HC Deb 10 July 1956 vol 556 cc12-3W
Sir A. Bossom

asked the Chancellor of the Exchequer the rate of exchange which is now allowed as the basis of negotiation for purchases of meat from the Argentine; what currency is permitted; and what other rates of exchange are accepted by the Argentine for their other exports to this country.

Mr. H. Macmillan

At present, the effective rate of exchange for Argentine meat exports (other than pork) is about 43 pesos to the £. This is the official rate less a 15 per cent. export levy. Pork is sold on the free market and the rate fluctuates. On 3rd July, 1956, it was 90.26 pesos to the £.

Under the recently introduced arrangements for multilaterally-based trade and payments, U.K. imports from Argentina may be paid for in any of the following currencies:—Sterling, Belgian francs, Danish kroner, French francs, Netherlands guilders, Norwegian kroner, Swedish kronor and Swiss francs. The rate of exchange for other export proceeds depends upon the commodity. Some qualify for the official rate of 50.4 pesos to the £ but may be subject to an export levy of up to 25 per cent. The proceeds of a limited number of exports are converted at the free market rate.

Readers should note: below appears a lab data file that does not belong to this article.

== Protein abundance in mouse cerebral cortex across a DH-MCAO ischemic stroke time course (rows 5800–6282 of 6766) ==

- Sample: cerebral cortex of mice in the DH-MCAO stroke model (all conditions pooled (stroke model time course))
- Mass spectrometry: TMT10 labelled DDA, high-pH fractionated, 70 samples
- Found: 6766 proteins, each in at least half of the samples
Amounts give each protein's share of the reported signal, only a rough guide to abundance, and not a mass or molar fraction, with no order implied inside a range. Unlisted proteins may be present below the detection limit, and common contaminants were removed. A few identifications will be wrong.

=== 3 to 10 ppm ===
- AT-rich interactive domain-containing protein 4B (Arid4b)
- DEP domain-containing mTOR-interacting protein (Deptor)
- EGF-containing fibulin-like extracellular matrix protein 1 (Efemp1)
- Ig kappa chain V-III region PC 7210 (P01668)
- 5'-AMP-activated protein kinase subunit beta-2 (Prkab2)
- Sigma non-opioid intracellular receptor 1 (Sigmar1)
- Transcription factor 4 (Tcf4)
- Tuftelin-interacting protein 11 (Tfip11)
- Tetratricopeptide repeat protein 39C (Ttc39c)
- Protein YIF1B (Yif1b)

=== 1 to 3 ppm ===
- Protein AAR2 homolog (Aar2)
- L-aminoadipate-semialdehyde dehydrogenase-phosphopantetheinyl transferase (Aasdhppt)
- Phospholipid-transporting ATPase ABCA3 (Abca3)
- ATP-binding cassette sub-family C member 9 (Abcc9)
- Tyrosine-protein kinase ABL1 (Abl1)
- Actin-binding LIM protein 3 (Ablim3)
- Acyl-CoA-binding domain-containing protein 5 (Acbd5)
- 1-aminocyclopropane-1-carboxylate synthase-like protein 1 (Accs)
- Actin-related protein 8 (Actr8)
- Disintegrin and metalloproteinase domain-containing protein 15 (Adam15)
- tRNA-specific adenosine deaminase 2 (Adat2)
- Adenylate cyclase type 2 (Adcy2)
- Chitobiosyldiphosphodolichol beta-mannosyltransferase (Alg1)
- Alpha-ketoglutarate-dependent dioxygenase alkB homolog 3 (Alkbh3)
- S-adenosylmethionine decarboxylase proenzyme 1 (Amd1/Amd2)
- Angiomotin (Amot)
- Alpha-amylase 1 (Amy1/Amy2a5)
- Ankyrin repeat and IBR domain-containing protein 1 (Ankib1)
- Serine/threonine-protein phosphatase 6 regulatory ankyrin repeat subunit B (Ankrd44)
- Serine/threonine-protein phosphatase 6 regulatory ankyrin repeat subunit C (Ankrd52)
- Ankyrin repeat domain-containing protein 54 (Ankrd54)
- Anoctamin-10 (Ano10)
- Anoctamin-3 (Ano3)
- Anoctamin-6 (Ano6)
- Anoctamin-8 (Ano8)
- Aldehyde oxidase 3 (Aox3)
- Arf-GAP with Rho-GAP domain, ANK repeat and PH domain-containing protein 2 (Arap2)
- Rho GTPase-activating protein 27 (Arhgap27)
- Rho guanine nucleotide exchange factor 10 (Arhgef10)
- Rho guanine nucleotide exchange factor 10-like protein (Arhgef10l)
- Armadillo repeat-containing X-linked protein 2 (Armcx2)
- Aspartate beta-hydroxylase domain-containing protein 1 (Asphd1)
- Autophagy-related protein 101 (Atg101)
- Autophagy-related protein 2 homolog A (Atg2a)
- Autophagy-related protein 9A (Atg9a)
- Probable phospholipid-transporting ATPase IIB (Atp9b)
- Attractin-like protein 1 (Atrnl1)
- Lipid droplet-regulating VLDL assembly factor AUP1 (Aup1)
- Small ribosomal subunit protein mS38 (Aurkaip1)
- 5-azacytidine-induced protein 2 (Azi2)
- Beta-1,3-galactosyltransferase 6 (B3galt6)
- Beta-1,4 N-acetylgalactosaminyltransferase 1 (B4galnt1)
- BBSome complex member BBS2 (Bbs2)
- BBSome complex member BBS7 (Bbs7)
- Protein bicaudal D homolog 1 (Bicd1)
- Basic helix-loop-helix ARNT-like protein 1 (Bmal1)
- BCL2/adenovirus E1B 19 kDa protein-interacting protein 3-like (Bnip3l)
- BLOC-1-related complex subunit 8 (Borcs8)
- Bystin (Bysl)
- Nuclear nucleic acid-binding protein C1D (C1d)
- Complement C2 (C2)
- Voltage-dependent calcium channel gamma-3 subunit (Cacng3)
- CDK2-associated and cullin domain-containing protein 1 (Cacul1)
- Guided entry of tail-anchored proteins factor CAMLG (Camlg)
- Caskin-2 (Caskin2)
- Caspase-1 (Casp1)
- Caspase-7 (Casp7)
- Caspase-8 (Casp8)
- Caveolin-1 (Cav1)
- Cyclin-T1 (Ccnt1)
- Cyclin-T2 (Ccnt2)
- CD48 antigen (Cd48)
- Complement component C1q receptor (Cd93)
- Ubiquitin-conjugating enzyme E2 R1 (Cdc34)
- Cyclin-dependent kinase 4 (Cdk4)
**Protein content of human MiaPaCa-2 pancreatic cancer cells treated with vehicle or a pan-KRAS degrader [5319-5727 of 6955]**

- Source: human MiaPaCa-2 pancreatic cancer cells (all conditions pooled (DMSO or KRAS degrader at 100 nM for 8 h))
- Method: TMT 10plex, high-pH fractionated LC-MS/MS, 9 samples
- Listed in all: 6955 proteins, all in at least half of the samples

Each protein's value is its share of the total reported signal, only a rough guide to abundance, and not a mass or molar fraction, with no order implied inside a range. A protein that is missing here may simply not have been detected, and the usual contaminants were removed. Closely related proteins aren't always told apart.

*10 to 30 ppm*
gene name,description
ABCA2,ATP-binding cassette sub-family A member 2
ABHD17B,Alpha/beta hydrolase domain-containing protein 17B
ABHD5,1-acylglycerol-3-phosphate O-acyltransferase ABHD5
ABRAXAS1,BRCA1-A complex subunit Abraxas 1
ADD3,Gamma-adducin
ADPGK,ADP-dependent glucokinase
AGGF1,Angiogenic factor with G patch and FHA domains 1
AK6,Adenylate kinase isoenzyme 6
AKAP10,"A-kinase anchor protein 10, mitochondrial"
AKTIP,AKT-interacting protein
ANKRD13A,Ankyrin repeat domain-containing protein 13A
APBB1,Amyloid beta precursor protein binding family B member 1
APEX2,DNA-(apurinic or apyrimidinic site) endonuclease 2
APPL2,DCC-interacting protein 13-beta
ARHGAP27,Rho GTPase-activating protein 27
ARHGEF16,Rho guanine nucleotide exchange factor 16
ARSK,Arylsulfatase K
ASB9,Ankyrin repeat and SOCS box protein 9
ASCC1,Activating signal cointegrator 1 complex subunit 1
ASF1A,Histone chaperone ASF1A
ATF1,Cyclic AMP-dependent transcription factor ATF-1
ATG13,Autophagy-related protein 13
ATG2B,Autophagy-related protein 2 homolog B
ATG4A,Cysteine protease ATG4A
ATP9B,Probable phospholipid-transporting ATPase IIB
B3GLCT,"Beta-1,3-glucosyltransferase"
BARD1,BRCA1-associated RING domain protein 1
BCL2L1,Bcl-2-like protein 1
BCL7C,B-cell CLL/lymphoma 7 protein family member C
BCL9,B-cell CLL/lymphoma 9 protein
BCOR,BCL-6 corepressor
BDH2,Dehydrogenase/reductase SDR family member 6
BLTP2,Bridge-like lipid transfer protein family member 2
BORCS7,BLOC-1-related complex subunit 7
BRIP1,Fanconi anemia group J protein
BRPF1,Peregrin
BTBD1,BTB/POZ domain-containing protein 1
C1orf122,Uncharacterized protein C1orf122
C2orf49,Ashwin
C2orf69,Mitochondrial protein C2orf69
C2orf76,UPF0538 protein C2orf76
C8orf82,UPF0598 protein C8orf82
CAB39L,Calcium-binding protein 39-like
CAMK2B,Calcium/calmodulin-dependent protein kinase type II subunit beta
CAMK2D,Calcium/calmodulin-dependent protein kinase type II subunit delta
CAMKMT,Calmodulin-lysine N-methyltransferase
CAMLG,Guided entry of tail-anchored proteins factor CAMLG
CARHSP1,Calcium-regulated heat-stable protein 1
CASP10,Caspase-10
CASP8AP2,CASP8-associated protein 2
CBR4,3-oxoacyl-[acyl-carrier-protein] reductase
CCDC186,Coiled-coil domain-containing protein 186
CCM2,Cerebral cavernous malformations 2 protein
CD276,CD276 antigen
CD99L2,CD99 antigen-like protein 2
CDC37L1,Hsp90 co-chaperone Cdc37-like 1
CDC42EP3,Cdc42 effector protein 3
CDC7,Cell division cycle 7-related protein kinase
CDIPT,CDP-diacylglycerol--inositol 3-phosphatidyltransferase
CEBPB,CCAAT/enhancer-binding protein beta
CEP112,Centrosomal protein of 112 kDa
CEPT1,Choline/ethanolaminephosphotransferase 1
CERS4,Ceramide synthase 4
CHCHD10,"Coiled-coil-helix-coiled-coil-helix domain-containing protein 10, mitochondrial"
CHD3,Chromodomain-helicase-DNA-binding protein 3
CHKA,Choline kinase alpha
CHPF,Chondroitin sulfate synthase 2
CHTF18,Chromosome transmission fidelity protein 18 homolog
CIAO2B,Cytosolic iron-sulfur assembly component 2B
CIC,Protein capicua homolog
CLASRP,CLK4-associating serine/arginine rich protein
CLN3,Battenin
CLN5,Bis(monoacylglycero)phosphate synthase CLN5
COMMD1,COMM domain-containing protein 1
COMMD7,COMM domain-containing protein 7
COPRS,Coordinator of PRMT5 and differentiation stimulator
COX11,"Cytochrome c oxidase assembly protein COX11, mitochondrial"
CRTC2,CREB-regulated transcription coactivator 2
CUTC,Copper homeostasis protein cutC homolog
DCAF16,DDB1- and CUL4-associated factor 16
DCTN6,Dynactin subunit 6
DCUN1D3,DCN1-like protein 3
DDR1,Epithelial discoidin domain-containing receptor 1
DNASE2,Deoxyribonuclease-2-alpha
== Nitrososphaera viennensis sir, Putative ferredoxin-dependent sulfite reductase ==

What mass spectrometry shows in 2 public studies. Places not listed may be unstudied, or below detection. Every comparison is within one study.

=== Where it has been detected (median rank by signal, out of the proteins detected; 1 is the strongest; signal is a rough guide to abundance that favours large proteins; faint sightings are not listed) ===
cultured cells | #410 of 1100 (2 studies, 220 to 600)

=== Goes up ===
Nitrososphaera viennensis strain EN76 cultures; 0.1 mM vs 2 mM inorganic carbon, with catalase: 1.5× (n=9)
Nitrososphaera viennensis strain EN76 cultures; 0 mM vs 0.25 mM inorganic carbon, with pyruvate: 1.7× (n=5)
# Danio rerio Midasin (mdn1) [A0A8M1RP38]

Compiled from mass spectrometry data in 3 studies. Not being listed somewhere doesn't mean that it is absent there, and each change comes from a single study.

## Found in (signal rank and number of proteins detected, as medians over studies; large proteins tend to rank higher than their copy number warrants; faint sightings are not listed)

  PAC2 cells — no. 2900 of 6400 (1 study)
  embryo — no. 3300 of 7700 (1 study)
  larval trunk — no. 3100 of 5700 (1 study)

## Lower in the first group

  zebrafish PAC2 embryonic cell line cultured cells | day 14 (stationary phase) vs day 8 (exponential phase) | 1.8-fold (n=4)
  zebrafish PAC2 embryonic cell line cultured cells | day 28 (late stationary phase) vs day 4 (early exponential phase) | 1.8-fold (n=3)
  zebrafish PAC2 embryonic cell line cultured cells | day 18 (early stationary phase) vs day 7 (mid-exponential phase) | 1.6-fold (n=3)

The following table gives the effective sterling/peso rates for Argentina's other principal exports to the United Kingdom to which the official rate and export levy (if any) apply:—

Commodity Export levy Approximate effective rate
Per cent. Pesos per £
Oats, barley, maize, sunflower seed and ground nuts None 50.4
Other grain 10 45.4
Wool (scoured) 20 40.3
Wool (greasy) 25 37.8
Some animal feeding stuffs None 50.4
Other animal feeding stuffs 10 45.4
Hides and skins 25 37.8
Dairy produce 15 42.8
Linseed oil 10 45.4

These rates are subject to marginal variations, because a proportion of the export proceeds of most commodities may possibly be exchanged at the free market rate. This is because an official valuation is placed on such exports and the exporter is allowed to sell any excess received over this valuation on the free market and has to buy on the free market any foreign exchange needed should he fail to realise the valuation.

The same effective rates would apply in respect of these transactions if payment were made in any of the other permissible currencies.